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In response to the Covid-19 pandemic, the South African Government declared a National State of Disaster on 15 March 2020. The findings of the pre-lockdown Covid-19 National Small Business Survey, which were released by the National Small Business Chamber (NSBC) shows deep economic challenges for small businesses. However, a variety of funds and relief measures are available to businesses (and individuals) in various sectors. This list is by no means exhaustive.

SMME Relief Finance Scheme
The Debt Relief Finance Scheme for existing businesses in distress due to the COVID-19 pandemic. The relief will be for a period of six months, from 1 April 2020. Softloan funding will assist distressed small companies with funding. The Business Growth/ Resilience Facility is aimed at small companies which can take advantage of supply opportunities resulting from the coronavirus pandemic or a shortage of goods in the local market. Website:
Unemployment Insurance Fund
As part of the special Temporary Employee/Employer Relief Scheme (TERS), administered by the Unemployment Insurance Fund (UIF), money will be paid out to workers in distressed companies. The amounts paid will be a percentage of an employee's salary, according to a legislated sliding scale from 38% (for the highest earners) to 60% (for the lowest earners). The maximum benefit is R6 730 a month. Email: Website:

Tax Measures
The draft explanatory notes regarding the COVID-19 tax measures can be found on the National Treasury ( www.treasury. and South African Revenue Service (SARS) ( websites. SARS to accelerate the payment of employment tax incentive reimbursements from twice a year to monthly to get cash into the hands of compliant employers as soon as possible. Companies can claim back up to R1 500 a month per employee who earns less than R6 500 (for those younger than 30), and R500 for those 30 and older. Tax compliant businesses with a turnover of R50 million or less will be allowed to delay 20% of their employees' tax liabilities over the next four months and a portion of their provisional corporate income tax payments without penalties or interest over the next six months. Instead of paying 50% of their expected tax bill after six months into the tax year, and settling the full amount at the end of the tax year, provisional taxpayers only have to pay 15% after six months, and another 50% by the end of the tax year. Then, by 30 September 2021, they need to pay the balance.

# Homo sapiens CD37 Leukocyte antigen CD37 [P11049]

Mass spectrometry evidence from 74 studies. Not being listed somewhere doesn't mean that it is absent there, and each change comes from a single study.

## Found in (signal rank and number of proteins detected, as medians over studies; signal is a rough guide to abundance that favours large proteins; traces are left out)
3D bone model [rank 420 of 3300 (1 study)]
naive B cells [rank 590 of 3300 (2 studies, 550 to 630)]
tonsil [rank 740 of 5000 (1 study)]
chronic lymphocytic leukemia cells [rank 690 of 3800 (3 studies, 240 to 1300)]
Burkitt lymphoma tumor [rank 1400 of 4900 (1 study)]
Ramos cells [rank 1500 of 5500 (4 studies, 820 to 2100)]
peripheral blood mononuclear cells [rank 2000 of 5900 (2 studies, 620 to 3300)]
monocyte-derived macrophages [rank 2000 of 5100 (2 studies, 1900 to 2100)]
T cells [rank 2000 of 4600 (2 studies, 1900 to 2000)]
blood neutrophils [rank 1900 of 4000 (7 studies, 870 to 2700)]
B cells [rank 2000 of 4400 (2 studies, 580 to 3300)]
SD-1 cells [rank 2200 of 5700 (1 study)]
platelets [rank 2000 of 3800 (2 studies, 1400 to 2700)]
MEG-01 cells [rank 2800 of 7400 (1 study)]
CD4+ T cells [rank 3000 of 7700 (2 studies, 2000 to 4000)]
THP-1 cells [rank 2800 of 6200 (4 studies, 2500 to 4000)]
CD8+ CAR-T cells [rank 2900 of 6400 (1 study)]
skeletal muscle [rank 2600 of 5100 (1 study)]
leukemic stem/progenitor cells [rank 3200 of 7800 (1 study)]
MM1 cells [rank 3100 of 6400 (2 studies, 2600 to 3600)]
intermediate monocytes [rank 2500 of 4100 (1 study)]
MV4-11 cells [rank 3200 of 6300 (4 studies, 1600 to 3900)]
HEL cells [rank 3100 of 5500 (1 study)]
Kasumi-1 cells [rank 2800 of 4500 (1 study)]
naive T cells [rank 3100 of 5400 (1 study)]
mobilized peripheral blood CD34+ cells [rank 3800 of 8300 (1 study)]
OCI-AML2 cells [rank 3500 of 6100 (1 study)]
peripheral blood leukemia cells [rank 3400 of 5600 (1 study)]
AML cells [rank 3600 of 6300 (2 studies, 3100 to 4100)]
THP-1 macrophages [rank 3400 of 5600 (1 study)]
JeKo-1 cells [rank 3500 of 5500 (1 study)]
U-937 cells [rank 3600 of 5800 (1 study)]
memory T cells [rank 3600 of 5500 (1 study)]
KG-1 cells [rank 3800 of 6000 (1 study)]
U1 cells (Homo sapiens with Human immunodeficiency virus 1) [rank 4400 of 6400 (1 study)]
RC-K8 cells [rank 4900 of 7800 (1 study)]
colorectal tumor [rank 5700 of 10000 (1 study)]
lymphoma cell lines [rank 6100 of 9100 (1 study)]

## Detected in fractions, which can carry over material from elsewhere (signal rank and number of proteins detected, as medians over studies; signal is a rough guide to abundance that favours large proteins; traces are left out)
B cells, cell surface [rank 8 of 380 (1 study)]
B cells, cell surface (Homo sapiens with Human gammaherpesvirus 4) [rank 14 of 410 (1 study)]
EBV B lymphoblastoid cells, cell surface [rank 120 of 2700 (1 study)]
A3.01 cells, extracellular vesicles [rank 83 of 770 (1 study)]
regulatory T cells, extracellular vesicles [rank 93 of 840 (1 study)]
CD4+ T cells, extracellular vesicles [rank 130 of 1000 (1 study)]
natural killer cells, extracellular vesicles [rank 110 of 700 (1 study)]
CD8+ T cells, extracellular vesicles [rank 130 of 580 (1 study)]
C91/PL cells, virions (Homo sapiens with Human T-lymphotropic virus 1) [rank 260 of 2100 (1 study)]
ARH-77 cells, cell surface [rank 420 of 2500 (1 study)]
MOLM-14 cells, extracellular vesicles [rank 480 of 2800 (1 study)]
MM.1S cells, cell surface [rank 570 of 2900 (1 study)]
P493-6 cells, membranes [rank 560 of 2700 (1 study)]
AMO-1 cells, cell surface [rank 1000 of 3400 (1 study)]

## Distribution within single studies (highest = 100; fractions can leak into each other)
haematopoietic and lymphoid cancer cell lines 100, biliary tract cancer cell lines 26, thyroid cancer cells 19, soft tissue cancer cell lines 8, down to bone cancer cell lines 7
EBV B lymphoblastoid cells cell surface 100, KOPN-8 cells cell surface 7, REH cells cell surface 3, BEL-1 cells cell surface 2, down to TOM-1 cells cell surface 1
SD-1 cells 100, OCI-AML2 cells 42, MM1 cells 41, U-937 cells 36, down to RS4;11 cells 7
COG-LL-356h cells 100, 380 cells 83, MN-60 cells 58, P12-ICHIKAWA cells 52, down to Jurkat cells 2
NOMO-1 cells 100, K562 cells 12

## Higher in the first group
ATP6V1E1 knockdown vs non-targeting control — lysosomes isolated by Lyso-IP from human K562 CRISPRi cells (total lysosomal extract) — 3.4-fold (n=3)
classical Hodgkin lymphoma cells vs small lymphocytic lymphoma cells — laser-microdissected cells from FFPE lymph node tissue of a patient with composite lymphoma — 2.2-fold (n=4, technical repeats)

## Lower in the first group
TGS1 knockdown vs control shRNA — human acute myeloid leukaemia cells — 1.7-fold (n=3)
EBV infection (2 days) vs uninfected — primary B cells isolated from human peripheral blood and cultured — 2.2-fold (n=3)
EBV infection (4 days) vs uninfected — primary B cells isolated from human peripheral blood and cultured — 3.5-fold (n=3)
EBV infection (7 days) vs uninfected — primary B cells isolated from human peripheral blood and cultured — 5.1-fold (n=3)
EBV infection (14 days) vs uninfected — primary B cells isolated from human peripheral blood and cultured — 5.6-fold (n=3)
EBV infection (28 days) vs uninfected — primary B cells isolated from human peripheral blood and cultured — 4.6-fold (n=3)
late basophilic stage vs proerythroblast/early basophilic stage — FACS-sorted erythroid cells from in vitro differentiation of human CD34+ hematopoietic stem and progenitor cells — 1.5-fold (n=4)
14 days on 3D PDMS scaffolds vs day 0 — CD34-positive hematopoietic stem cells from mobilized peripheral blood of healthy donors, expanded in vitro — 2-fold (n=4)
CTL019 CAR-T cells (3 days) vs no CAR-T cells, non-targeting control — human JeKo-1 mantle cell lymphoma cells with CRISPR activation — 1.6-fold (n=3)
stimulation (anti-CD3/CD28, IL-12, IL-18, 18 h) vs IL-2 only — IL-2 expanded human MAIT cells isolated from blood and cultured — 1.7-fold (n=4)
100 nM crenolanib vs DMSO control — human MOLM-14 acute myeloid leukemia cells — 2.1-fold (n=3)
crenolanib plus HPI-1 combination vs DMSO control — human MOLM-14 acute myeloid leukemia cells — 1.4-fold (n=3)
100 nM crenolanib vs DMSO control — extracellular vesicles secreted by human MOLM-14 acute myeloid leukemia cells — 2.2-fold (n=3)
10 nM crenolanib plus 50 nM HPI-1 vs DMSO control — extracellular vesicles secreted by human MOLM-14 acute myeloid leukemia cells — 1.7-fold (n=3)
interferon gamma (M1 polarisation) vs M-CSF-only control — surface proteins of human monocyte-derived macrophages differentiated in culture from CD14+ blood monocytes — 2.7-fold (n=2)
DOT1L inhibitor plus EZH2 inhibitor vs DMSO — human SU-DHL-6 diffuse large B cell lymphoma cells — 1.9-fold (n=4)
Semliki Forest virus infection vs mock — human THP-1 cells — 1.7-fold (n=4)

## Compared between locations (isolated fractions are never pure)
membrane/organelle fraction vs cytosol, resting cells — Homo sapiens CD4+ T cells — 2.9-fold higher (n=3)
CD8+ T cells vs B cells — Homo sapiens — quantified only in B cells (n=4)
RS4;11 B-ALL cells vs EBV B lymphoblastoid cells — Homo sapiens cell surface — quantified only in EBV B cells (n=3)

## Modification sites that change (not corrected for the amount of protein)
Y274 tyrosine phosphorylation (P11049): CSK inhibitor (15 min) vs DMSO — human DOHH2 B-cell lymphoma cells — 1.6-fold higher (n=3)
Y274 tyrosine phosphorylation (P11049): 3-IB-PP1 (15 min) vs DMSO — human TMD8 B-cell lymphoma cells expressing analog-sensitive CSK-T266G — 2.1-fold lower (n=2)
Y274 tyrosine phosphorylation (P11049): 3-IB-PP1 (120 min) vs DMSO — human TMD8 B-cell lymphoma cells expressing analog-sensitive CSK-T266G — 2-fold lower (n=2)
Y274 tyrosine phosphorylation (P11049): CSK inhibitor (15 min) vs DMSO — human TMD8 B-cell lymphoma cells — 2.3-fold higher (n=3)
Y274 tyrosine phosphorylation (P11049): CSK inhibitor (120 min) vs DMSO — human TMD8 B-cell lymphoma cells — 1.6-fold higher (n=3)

Customs' Duties
Rebates on customs duty and VAT concessions on the importation of "essential goods" as defined in the regulations issued under the Disaster Management Act are available. A list of the qualifying goods is available on the International Trade Administration Commission (ITAC). However, in order to claim customs duty relief under item 412.11, the importer will need to obtain an import certificate (permit) from ITAC. Website:
Spaza Shops

Government's new support scheme for spaza shops will give them funding to buy stock and assure bulk-buying discounts at approved wholesalers. But the spaza shops need to be registered with the SARS, the Unemployment Insurance Fund, and the Companies and Intellectual Property Commission (CIPC).
R200 million made available to assist SMMEs (Annual turnover must not exceed R2.5 million) in the hospitality and tourism sector who are under stress due to the new travel restrictions. 70% of the relief will be to Black owned businesses with a bias towards rural areas. Website:
IDC Funding
The Industrial Development Corporation (IDC) has allocated billions in emergency funding to help manufacturers with working capital, as well as for companies in agriculture, tourism, energy, and vehicle components manufacturing. Email: Website:
South Africa's banks have announced individual measures to assist clients, with some offering three-month payment holidays on home loans, vehicle finance, personal loans, and credit cards. The

Oppenheimer Family
The R1 billion made available by the Oppenheimer family will be paid out directly to employees of small, medium and micro-sized businesses as interest-free loans. Employees themselves will not be liable to pay the money back, but companies will be. The typical loan amount per employee is expected to be around R750/week, for a period of 15 weeks. Currently, the money is available to clients of Absa, First National Bank, Nedbank, and Standard Bank, and limited to businesses which were "financially sustainable" before the coronavirus crisis.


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